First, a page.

SUNRISE, FL – The South Florida chapter of the Professional Hockey
Writers’ Association (PHWA) announced today that center Serge Payer is
the Panthers’ nominee for the National Hockey League’s Bill Masterton
Trophy, given annually to the player who best exemplifies the qualities
of perseverance, sportsmanship and dedication to hockey.
Payer, 21, is in his rookie season with the Panthers, having been signed
as a free agent on Oct. 2, 1997. The 6-foot, 203-pound native of
Rockland, Ontario, has played in 40 games this year, scoring four goals
and adding an assist. On Nov. 29 vs. Carolina he became only the second
rookie in team history (Jaroslav Spacek) to score a shorthanded goal.
Payer was diagnosed with Guillain-Barre syndrome in 1998, while playing
junior hockey with the Kitchener Rangers of the Ontario Hockey League.
The disorder is a rare acute type of nerve inflammation. The
inflammation damages portions of the nerve cell, resulting in muscle
weakness or paralysis. He lost more than 40 pounds while he battled the
illness during a lengthy hospital stay. Upon his release from the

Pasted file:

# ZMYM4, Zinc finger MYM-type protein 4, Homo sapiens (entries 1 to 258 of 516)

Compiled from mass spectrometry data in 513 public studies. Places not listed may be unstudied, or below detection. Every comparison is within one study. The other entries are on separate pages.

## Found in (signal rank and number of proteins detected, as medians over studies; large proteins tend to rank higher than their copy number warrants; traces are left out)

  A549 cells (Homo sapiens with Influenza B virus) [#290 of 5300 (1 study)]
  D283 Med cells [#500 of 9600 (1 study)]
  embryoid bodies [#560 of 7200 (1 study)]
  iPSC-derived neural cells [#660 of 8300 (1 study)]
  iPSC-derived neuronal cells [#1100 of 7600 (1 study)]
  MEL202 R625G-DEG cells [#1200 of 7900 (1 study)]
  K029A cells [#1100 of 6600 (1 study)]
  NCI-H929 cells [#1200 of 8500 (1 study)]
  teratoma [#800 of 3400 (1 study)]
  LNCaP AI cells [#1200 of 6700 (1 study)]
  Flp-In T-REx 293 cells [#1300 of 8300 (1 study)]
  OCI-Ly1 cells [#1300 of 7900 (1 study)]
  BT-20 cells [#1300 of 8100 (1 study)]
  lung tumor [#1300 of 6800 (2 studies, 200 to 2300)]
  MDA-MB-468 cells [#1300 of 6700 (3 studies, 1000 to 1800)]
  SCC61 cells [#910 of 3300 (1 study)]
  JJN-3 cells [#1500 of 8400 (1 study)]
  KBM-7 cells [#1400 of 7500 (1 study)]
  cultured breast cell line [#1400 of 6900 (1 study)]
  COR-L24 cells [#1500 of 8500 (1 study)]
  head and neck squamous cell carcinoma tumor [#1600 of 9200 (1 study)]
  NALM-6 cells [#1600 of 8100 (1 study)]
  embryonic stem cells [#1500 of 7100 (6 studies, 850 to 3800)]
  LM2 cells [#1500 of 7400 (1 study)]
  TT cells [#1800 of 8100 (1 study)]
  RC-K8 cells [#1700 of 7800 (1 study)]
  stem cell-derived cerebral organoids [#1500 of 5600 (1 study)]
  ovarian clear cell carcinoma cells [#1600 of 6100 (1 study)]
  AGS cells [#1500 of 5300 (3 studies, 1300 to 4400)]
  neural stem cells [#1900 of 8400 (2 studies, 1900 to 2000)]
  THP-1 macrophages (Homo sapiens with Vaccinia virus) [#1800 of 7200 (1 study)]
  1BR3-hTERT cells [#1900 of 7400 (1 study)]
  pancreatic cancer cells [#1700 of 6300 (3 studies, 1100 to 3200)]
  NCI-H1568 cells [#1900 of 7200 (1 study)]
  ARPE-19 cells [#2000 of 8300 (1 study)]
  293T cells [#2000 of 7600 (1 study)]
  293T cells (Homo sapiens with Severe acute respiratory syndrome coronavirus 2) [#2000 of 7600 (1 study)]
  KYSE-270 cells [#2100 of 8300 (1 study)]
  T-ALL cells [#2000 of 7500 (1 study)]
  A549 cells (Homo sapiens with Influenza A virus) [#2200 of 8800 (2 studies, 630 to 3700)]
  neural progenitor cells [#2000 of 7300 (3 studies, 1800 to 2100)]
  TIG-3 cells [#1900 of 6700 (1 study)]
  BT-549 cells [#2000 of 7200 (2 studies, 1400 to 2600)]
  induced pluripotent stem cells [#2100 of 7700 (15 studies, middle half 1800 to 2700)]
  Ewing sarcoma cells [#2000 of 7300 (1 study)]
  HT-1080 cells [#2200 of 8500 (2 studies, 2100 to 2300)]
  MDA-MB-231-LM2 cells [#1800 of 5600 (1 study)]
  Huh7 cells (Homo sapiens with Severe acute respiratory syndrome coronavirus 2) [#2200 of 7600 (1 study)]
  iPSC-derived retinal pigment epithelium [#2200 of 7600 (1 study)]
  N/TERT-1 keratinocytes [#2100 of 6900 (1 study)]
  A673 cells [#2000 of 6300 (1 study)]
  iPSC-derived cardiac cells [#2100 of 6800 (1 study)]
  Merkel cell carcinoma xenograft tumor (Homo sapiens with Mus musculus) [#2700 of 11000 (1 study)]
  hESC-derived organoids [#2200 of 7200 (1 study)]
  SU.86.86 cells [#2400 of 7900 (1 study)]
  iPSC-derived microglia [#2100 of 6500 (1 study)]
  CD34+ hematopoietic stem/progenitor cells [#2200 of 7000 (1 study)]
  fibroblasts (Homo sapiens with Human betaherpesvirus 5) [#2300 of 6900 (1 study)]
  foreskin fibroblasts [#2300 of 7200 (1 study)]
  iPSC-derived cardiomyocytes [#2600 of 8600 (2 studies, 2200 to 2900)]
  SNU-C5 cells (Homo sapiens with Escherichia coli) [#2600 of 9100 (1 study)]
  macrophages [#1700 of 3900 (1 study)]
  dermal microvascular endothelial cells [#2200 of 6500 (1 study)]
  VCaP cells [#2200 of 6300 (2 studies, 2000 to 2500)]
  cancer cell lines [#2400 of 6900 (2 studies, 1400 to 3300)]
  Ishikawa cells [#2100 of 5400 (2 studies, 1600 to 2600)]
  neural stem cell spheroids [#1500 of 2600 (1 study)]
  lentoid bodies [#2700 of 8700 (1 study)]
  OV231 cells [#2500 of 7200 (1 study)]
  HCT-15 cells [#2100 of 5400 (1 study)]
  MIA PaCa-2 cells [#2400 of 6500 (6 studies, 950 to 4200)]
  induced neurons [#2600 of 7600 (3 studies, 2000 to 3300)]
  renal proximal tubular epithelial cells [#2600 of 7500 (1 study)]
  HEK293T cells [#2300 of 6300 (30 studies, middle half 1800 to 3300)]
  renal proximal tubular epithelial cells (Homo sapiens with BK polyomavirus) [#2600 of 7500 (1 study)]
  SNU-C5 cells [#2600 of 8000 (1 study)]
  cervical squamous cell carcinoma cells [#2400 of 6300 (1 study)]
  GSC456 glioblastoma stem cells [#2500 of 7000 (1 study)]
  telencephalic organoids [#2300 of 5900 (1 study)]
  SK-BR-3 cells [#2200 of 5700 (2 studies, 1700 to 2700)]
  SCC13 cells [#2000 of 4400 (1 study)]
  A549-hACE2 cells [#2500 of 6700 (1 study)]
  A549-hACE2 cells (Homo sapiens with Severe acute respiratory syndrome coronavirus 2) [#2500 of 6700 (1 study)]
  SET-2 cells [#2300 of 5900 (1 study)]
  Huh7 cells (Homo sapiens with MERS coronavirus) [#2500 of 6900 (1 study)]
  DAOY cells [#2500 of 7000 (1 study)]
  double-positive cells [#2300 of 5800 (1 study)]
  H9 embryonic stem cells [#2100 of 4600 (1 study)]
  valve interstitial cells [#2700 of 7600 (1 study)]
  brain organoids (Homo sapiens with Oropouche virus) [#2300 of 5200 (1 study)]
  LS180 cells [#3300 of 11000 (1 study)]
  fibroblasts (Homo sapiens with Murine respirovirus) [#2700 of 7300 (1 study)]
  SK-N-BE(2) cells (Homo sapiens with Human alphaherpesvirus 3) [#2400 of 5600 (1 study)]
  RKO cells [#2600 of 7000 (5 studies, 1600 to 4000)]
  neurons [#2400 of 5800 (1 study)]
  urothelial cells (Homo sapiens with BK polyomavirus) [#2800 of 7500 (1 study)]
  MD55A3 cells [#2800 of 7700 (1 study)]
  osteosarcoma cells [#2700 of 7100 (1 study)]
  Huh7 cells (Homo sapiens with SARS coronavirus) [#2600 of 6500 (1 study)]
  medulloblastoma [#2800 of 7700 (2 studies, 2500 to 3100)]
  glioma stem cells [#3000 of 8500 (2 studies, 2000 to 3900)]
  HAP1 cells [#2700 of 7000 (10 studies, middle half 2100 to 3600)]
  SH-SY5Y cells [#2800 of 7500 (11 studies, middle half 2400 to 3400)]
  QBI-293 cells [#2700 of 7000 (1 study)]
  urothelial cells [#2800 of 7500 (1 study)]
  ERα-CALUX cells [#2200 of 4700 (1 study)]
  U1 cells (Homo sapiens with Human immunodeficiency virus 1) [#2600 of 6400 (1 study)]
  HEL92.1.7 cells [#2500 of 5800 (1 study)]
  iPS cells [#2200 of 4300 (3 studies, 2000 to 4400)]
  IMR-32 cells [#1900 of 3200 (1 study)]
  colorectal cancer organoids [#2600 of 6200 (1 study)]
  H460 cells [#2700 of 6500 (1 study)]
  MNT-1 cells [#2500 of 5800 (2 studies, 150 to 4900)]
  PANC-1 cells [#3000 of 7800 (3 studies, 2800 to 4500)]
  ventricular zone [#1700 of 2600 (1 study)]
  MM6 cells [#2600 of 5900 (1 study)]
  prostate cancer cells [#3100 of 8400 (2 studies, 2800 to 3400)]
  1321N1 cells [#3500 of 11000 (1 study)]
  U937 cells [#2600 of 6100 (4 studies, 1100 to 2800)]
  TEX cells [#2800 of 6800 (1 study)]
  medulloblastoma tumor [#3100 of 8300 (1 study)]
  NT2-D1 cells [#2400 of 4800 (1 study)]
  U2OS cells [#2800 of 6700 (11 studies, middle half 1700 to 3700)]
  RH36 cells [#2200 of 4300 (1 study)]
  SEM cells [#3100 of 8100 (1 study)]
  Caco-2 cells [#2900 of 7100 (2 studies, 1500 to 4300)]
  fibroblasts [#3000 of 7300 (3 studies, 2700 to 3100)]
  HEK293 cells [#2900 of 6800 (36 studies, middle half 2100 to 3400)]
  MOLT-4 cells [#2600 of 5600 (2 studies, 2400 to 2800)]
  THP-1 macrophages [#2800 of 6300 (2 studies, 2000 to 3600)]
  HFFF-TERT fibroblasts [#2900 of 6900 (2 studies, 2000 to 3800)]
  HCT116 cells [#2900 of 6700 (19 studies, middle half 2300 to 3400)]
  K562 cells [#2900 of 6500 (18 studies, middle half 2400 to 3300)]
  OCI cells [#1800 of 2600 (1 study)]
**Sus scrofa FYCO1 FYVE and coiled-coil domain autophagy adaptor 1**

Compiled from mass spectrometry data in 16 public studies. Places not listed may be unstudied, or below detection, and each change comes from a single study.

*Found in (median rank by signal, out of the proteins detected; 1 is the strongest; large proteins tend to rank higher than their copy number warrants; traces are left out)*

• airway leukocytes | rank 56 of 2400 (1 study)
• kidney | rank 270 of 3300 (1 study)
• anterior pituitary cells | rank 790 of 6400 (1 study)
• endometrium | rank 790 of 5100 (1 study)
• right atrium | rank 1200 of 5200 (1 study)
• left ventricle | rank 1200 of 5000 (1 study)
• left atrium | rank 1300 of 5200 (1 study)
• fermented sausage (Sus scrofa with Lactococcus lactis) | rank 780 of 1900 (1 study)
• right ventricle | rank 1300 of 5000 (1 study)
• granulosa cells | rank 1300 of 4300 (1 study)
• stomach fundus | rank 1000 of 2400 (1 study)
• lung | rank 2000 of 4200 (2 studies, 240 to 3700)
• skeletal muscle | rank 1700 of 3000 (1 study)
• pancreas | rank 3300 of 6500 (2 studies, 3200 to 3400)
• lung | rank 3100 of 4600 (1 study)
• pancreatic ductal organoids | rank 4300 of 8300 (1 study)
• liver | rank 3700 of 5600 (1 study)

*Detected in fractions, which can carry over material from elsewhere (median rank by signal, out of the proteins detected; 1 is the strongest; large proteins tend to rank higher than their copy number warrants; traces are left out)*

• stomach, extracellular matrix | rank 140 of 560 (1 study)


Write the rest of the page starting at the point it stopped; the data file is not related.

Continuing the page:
hospital, he hadn’t strength enough to even climb a flight of stairs.
Shortly into his recovery from Guillain-Barre, Payer developed a severe
case of mononucleosis, which prevented him from participating in the
1999 Florida Panthers Rookie Camp. He was unable to skate until November
of 1999, when he rejoined his teammates in Kitchener and finished fifth
in team scoring with 36 points, despite playing in only the last 44
games of the season.
Payer entered the 2000-2001 impressively, earning an extended look
during training camp, before being one of Florida’s final cuts. After
only 17 pro games, Payer was recalled by Florida and made his NHL debut
Nov. 13 vs. Atlanta. He had five points (three goals, two assists) at
the time of his recall, but it was his defensive play, faceoff prowess
and energy that earned him a trip to the NHL.
The winner of the Masterton Trophy is selected by a poll among the 30
chapters of the PHWA at the end of the regular season. Last year, Ken
Daneyko of the New Jersey Devils received the honor. The trophy was
first presented in 1968 to commemorate the late Bill Masterton, a former
Minnesota North Star. Masterton, long known for exhibiting the qualities
now represented by the trophy that bears his name, died on Jan. 15, 1968
after suffering head injuries during a game.